The “flipped classroom” is a term used to describe a strategy where teachers assign video lessons as the homework. This can provide more time in class for discussion, supporting students, peer feedback, group work and inquiry. Debates continue about the effect of flipped practices on student learning. However, there are many different ways to integrate video lessons into a class. Finding the most effective way requires knowing students strengths and needs as learners.
From a technological point of view, video creation or editing tools are used to create videos. A starting point for creating videos includes using the recording tool built into Powerpoint or other presentation tools. Teachers will also need a place to post and share their videos with students. This could include websites, blogs or a Learning Management System (LMS).
For more information about the Flipped Classroom, review some of the resources listed below.
previously recorded webinar Flipped Classroom - The Basics with OTF Connects Brenda Sherry and Peter Skillen
Flipped Classroom resources on Edutopia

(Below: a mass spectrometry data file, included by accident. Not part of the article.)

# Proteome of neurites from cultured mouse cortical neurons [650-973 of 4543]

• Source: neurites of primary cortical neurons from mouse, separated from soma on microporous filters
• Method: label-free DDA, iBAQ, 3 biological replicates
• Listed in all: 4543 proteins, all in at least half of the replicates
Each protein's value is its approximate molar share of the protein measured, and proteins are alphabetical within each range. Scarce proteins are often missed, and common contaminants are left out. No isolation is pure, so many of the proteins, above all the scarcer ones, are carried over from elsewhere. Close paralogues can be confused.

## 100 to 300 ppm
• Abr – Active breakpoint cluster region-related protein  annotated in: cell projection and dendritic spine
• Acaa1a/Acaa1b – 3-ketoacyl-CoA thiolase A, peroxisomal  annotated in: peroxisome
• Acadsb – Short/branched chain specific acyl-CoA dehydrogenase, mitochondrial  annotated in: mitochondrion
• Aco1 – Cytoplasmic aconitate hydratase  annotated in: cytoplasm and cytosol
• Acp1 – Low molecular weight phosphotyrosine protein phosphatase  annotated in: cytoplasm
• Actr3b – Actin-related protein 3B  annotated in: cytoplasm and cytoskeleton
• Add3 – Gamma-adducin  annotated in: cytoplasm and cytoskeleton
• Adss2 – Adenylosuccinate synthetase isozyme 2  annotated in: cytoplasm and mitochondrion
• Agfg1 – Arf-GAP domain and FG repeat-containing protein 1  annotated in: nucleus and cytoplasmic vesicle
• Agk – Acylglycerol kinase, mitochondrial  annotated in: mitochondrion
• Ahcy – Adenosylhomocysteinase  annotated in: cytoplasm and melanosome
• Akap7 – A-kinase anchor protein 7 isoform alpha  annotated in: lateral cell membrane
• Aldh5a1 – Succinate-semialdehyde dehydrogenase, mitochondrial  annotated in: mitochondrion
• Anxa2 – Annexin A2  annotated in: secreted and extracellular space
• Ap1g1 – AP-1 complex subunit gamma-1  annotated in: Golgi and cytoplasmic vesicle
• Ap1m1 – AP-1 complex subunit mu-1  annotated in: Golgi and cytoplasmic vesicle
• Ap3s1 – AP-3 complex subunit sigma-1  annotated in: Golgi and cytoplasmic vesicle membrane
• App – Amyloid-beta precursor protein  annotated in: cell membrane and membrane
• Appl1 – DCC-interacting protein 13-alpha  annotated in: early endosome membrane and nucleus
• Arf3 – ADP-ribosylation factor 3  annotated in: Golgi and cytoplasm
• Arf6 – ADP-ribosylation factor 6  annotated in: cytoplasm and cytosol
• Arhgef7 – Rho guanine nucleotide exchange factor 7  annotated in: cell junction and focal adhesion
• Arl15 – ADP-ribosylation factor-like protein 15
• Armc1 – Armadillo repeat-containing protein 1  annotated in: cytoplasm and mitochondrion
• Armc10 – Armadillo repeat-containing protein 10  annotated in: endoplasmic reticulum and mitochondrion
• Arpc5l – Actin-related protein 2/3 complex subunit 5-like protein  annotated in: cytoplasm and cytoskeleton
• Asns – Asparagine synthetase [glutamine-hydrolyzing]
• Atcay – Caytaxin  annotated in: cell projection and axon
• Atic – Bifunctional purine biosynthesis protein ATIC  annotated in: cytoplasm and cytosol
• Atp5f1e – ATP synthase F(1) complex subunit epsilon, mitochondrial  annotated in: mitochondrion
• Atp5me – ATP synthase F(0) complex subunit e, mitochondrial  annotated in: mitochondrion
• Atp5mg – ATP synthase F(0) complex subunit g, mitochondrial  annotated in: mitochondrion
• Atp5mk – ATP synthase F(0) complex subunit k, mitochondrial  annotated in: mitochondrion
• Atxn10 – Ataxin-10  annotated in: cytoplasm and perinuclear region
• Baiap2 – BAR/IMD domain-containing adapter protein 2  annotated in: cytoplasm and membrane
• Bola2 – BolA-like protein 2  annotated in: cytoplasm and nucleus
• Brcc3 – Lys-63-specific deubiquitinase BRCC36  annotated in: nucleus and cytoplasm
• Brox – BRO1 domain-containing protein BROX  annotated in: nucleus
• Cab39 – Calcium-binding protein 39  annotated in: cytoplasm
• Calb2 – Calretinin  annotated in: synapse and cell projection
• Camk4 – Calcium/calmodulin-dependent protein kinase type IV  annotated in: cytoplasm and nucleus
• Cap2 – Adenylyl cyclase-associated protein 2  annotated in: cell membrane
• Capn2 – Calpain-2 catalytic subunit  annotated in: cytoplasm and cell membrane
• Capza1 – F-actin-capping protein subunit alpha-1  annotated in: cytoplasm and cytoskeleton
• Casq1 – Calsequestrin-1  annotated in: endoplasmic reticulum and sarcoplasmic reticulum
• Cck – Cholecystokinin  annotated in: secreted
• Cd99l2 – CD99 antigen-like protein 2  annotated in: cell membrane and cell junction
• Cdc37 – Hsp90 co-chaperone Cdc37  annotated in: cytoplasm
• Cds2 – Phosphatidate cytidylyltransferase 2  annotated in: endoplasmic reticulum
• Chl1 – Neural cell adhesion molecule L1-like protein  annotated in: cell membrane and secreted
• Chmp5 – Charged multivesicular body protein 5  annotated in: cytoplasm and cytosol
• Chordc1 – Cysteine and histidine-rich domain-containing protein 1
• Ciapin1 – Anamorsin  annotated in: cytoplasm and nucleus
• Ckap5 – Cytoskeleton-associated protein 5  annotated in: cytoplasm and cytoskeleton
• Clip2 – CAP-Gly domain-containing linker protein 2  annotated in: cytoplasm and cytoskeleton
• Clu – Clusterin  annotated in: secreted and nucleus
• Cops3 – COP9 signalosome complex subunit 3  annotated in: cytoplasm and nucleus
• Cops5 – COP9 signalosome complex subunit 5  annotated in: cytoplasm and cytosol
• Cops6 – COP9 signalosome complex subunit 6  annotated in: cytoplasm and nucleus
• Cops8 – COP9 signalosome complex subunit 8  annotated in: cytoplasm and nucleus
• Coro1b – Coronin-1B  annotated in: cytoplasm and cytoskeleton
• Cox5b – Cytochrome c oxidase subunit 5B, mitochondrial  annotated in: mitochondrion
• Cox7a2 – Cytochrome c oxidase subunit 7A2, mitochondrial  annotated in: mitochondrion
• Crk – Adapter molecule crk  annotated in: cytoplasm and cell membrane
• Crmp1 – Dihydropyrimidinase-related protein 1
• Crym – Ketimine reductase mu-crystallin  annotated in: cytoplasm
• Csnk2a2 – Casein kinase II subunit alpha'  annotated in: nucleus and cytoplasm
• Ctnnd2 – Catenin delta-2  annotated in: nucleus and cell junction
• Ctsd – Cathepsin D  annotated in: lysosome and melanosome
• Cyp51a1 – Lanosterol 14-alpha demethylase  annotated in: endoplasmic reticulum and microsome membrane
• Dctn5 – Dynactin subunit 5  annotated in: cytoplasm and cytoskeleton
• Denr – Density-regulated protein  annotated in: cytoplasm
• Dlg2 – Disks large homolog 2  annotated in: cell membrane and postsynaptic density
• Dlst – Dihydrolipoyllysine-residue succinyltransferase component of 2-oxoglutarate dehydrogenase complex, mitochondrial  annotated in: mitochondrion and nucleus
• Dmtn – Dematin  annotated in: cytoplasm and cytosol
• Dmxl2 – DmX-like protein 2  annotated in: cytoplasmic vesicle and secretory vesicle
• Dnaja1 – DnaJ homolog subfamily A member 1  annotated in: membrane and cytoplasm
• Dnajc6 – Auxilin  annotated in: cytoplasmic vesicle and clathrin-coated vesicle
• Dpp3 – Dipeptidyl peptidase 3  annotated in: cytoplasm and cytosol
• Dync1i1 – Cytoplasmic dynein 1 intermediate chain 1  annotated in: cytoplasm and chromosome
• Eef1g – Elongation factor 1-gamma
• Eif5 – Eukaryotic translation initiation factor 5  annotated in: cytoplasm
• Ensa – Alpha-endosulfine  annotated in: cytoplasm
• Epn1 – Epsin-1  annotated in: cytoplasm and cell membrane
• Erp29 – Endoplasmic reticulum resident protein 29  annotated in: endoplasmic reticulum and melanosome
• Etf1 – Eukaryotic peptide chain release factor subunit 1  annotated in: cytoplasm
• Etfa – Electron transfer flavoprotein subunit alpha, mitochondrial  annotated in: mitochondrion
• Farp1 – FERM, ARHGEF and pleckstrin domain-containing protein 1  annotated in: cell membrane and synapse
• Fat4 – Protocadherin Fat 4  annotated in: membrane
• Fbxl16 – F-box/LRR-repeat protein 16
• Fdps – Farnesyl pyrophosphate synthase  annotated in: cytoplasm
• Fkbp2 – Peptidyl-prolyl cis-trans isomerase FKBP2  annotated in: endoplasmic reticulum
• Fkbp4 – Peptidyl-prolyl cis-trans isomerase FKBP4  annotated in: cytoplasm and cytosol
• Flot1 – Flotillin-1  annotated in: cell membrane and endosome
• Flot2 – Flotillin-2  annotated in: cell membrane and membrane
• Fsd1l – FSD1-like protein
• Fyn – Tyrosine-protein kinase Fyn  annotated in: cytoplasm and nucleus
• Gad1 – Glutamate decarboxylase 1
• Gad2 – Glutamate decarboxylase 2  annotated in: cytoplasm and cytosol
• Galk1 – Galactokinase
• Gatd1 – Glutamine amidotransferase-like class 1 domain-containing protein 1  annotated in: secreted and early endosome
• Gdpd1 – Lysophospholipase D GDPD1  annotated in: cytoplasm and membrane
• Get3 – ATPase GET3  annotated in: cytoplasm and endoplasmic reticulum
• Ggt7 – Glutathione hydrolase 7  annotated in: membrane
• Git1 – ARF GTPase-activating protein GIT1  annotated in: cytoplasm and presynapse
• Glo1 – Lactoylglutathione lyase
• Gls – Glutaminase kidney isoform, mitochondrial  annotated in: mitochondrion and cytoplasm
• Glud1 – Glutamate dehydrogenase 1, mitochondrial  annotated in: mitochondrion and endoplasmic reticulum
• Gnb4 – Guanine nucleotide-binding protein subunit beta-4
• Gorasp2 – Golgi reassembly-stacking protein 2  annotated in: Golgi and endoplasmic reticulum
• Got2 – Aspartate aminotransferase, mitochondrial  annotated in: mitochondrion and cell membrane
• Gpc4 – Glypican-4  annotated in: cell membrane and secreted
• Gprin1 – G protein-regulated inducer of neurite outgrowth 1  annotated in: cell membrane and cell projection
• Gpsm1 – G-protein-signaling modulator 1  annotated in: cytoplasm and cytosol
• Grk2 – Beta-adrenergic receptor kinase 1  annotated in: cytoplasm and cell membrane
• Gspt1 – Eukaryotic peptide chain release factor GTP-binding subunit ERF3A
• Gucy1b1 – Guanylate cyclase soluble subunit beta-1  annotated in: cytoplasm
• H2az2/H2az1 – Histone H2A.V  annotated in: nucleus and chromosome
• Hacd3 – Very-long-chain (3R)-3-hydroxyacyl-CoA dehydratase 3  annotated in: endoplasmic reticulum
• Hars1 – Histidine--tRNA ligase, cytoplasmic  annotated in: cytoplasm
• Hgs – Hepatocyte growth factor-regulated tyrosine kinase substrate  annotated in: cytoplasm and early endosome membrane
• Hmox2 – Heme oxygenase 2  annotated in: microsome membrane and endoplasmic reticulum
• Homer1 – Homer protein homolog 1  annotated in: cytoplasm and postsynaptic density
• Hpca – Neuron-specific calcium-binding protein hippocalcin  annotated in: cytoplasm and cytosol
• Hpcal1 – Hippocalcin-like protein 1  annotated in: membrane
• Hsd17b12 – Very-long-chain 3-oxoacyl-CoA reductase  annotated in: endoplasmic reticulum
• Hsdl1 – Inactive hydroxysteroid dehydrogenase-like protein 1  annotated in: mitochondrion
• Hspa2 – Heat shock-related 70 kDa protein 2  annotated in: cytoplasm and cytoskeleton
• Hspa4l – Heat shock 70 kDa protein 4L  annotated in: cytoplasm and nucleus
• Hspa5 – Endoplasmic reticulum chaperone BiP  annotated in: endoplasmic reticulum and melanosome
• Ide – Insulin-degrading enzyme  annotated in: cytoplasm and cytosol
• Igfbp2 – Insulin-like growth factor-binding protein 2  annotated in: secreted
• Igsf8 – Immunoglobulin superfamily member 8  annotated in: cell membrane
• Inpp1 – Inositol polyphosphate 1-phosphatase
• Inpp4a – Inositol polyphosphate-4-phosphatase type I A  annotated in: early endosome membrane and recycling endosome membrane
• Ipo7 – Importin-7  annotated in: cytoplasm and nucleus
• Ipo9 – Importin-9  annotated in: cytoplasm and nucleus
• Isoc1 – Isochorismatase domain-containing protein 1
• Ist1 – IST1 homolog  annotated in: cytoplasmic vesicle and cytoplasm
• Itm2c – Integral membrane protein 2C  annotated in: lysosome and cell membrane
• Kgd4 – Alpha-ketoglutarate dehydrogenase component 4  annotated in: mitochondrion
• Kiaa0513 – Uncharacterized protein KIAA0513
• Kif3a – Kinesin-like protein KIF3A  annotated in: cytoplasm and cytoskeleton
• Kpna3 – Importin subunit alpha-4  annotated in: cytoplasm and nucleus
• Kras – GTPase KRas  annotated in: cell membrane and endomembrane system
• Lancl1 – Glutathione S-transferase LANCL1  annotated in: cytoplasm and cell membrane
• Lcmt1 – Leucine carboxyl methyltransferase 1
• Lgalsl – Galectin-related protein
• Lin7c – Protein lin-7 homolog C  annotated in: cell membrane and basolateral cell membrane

Makerspaces began as collaborative spaces in the community where materials for “making” (tools, software, electronics, 3D printers, materials) were available for members to use. A culture of sharing, mentorship and collaboration is fundamental. Some classrooms, libraries and schools are working towards creating makerspaces or adopting a similar culture to provide opportunities for students to create and “make” things as a way of solving problems and demonstrating understanding. Creating prototypes, machines and models can help students combine design thinking with solving complex issues using scientific concepts.
For more information about Makerspaces, read some of the articles listed below.
Designing a School Makerspace, Edutopia
Educational Makerspaces, Teacher Librarian
If you build it: Tinkering with the Maker Mind-Set, ASCD (must pay for the full digital article, or find a hard copy of the June 2014 journal)